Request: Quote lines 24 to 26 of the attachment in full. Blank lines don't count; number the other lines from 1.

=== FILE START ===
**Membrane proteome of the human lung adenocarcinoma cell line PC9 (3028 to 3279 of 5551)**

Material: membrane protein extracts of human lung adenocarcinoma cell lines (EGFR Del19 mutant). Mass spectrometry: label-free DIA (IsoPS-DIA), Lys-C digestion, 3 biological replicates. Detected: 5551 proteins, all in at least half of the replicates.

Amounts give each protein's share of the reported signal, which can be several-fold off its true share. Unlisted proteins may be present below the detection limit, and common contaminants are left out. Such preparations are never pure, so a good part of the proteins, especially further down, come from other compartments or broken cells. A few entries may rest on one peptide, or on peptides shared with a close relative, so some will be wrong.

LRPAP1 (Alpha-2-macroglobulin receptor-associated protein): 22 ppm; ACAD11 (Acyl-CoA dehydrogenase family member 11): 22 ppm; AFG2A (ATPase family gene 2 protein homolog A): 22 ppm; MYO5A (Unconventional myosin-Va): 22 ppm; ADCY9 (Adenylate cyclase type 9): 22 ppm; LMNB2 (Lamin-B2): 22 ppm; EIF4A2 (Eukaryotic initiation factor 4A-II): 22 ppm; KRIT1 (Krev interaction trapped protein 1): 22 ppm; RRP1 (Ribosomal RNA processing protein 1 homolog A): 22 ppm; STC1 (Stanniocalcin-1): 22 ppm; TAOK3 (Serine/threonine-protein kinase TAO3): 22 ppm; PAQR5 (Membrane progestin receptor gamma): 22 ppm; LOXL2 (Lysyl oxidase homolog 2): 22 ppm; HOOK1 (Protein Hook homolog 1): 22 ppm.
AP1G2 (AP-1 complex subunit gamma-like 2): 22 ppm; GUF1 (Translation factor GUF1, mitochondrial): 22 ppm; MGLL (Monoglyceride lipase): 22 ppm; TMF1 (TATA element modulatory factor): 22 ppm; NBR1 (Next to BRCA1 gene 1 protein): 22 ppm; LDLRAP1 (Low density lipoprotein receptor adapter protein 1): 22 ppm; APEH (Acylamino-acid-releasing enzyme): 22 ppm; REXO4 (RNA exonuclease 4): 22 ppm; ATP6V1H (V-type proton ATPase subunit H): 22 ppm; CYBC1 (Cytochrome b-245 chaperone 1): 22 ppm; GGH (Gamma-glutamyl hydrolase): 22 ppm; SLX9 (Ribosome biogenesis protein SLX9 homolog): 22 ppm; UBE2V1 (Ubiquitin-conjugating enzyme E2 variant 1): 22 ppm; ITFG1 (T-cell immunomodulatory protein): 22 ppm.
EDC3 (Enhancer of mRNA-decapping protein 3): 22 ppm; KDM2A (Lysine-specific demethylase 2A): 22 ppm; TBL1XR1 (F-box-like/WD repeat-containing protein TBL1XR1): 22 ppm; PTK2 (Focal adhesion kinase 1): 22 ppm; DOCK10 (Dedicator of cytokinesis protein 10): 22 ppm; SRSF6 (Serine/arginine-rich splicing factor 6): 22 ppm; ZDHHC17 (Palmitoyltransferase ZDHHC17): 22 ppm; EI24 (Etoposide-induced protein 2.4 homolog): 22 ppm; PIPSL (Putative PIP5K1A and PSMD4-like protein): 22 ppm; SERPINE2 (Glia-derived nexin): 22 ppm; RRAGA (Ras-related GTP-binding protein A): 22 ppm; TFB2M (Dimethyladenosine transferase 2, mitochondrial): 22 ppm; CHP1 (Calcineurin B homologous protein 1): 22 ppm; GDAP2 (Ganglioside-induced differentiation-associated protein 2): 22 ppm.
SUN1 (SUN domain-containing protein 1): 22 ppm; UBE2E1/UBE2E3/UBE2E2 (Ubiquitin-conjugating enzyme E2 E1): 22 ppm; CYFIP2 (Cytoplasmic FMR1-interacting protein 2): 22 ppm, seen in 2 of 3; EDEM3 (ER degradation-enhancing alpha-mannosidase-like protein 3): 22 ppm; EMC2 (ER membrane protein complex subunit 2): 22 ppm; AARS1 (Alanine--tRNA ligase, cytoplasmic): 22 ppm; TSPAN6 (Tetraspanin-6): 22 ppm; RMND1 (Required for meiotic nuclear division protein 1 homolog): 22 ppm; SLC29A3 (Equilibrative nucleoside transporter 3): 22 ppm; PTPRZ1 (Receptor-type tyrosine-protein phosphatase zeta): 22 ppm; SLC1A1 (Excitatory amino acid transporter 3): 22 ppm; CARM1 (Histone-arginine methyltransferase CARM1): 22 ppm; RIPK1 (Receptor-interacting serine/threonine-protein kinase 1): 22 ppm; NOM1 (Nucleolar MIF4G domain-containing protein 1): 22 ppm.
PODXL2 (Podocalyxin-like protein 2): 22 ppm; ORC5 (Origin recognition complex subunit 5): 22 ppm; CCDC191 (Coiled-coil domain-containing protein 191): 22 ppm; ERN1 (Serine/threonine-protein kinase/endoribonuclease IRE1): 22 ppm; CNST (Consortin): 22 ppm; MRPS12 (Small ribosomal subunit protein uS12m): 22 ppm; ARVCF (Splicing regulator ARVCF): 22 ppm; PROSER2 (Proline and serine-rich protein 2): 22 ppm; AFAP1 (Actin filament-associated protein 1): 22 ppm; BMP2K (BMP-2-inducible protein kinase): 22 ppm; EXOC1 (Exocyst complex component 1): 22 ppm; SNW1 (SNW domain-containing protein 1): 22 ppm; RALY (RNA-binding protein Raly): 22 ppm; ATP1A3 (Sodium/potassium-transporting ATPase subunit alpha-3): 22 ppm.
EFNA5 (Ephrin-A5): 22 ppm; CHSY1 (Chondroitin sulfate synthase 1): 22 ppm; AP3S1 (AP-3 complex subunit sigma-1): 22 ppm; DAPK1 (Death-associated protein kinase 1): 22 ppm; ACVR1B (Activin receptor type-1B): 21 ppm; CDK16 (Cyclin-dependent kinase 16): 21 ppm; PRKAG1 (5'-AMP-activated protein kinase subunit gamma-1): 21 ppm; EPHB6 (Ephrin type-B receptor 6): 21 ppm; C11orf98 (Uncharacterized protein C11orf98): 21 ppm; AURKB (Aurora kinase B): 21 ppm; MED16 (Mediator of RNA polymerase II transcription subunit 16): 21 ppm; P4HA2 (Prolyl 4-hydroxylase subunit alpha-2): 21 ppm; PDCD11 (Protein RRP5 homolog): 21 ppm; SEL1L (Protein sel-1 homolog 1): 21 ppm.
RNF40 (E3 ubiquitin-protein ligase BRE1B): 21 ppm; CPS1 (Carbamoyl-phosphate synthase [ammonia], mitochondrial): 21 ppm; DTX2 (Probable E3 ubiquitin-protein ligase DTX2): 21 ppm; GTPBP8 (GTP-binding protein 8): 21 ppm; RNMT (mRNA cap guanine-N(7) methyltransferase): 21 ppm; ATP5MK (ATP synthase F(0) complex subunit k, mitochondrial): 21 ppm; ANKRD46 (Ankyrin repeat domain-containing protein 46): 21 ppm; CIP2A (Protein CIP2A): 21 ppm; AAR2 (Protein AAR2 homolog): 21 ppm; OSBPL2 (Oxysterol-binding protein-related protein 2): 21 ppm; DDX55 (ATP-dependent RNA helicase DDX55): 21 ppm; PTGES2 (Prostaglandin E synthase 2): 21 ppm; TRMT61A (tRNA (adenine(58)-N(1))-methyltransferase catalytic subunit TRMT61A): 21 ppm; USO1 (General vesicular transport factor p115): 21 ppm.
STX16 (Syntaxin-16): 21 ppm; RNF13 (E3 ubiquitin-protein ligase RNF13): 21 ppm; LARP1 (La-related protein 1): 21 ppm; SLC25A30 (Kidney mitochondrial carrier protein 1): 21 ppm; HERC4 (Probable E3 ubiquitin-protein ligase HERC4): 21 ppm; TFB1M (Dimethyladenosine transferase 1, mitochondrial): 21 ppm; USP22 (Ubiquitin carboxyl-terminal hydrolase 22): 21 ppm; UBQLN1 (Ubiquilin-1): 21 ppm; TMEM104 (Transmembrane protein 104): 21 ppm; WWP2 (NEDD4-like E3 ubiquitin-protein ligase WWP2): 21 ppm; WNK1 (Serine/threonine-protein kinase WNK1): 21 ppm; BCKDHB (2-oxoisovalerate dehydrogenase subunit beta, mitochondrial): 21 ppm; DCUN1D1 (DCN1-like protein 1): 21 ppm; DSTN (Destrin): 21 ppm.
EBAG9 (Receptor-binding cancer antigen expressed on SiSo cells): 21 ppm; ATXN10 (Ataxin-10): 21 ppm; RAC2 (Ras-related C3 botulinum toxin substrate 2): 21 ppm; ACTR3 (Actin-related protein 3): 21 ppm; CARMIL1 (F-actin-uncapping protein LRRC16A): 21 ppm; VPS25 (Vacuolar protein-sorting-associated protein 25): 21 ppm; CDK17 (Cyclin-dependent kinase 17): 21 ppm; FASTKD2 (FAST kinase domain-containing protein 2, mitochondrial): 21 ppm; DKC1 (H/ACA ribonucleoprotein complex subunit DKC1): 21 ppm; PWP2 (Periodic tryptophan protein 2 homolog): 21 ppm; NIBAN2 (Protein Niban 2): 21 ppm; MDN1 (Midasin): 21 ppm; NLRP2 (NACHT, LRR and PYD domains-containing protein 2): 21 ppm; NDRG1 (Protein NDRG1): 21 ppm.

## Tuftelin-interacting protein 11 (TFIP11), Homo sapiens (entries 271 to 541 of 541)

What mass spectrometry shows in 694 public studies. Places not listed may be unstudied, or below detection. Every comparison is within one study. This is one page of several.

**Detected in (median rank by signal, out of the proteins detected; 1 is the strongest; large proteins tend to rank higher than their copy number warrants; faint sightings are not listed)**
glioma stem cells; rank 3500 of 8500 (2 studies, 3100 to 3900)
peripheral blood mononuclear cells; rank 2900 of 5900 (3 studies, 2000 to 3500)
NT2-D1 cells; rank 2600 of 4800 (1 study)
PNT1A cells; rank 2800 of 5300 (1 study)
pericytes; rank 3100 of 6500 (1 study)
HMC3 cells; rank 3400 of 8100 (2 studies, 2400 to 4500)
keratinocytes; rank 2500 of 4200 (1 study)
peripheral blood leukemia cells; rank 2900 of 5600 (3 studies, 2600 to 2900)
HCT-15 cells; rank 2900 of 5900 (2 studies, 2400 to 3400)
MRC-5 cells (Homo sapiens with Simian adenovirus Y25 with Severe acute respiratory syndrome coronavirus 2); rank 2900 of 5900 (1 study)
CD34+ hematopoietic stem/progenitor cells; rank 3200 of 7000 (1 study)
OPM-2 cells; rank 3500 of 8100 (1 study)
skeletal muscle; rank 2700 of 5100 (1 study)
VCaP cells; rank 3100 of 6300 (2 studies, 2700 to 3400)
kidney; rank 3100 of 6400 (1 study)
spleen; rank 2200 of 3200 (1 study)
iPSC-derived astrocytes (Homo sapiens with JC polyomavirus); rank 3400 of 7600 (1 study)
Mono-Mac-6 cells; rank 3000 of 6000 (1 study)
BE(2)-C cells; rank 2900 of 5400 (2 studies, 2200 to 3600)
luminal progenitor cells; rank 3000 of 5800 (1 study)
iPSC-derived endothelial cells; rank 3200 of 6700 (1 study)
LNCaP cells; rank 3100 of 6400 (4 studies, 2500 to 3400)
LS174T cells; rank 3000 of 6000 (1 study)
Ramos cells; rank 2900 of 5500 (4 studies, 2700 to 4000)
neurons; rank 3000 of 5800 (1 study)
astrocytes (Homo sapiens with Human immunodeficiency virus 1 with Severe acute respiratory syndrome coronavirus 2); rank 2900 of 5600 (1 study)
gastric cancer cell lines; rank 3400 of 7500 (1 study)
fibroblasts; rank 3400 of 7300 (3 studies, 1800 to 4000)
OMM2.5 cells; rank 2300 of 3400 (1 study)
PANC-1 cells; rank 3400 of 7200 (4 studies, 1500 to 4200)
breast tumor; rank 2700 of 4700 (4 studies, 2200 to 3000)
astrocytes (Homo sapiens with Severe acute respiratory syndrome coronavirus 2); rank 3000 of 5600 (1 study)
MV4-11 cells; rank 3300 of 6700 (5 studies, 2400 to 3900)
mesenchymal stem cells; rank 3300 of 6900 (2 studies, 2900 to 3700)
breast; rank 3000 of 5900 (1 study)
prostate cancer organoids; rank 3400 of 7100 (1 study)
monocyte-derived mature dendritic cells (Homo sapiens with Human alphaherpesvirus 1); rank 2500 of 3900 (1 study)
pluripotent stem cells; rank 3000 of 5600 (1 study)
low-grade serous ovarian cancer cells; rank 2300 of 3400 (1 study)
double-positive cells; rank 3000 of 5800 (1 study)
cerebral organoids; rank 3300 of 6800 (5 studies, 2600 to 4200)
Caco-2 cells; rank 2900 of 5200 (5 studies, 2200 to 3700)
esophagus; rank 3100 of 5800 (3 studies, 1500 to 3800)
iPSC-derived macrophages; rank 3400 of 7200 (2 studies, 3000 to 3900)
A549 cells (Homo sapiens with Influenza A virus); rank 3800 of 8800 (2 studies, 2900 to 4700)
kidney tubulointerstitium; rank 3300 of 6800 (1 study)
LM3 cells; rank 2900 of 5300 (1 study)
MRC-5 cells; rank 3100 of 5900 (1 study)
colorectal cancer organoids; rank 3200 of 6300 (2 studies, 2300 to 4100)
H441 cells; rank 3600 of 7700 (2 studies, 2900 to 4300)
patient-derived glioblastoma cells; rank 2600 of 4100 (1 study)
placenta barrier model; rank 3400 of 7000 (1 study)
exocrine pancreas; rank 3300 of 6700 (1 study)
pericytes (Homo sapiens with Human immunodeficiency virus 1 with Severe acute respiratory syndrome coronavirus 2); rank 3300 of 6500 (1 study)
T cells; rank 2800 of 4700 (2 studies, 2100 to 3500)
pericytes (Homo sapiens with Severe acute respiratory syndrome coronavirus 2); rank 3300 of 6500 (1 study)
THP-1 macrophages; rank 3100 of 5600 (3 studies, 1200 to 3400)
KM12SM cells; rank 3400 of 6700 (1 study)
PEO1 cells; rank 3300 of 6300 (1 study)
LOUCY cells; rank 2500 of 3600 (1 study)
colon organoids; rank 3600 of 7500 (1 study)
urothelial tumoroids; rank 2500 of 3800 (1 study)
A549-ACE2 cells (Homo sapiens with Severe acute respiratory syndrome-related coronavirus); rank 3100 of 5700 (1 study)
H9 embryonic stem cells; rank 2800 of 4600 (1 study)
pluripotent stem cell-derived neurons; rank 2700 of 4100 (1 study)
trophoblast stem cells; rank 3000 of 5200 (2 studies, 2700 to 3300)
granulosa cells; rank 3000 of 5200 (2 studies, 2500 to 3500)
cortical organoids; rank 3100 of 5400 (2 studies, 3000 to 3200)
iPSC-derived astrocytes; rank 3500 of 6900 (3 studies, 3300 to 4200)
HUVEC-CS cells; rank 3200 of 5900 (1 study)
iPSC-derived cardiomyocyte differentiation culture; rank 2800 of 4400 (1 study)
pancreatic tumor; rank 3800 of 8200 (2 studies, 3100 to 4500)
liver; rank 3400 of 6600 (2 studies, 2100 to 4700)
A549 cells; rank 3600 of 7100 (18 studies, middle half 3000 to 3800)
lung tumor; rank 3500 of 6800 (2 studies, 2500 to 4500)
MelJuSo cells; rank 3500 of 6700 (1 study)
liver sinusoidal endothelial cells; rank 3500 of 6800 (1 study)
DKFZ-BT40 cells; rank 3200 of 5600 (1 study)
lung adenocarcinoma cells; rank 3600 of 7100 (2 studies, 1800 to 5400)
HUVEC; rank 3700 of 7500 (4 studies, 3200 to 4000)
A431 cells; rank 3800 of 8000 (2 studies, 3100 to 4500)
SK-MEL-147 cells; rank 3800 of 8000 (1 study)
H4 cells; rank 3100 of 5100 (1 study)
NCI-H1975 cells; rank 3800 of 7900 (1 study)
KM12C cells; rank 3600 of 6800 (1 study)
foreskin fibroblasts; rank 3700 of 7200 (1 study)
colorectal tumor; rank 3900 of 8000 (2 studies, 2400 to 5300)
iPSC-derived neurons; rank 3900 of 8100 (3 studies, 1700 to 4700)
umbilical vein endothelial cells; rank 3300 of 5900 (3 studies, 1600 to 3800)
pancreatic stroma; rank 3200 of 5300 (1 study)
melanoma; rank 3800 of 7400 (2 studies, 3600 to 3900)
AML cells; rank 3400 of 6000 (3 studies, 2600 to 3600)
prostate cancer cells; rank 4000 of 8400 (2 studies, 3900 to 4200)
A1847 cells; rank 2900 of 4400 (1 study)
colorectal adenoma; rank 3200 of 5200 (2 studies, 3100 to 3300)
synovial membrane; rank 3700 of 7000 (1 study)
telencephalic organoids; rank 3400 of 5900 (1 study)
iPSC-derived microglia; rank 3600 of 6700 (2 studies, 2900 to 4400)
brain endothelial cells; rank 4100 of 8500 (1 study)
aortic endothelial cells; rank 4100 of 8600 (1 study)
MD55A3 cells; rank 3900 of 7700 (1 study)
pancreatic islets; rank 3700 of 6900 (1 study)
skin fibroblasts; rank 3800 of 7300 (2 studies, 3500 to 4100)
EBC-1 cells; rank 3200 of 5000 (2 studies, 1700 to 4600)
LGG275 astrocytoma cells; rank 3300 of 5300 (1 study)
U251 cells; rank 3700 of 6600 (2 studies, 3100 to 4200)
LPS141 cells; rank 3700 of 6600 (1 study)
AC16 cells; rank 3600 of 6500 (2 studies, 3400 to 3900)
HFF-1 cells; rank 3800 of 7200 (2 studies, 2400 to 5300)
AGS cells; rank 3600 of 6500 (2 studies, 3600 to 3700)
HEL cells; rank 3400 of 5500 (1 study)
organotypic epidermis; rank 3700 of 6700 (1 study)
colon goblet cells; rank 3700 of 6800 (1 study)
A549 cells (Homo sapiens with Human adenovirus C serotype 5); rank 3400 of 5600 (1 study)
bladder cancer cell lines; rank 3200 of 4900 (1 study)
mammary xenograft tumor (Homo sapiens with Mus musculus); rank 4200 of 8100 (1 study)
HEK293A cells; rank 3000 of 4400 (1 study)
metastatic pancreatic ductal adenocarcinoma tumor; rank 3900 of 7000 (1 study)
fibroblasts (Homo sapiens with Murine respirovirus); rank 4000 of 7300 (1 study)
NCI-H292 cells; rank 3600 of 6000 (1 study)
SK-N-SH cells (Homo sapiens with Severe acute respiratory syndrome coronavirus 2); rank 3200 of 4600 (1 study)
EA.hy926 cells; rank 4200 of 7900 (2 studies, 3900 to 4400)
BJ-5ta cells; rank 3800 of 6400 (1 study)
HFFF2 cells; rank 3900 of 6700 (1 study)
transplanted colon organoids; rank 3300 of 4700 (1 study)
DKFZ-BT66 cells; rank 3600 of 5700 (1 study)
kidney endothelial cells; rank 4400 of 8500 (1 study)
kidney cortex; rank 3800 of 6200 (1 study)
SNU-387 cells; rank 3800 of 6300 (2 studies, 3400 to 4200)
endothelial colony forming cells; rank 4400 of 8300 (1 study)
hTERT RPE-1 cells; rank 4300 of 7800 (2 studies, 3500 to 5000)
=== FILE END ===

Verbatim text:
HCT-15 cells; rank 2900 of 5900 (2 studies, 2400 to 3400)
MRC-5 cells (Homo sapiens with Simian adenovirus Y25 with Severe acute respiratory syndrome coronavirus 2); rank 2900 of 5900 (1 study)
CD34+ hematopoietic stem/progenitor cells; rank 3200 of 7000 (1 study)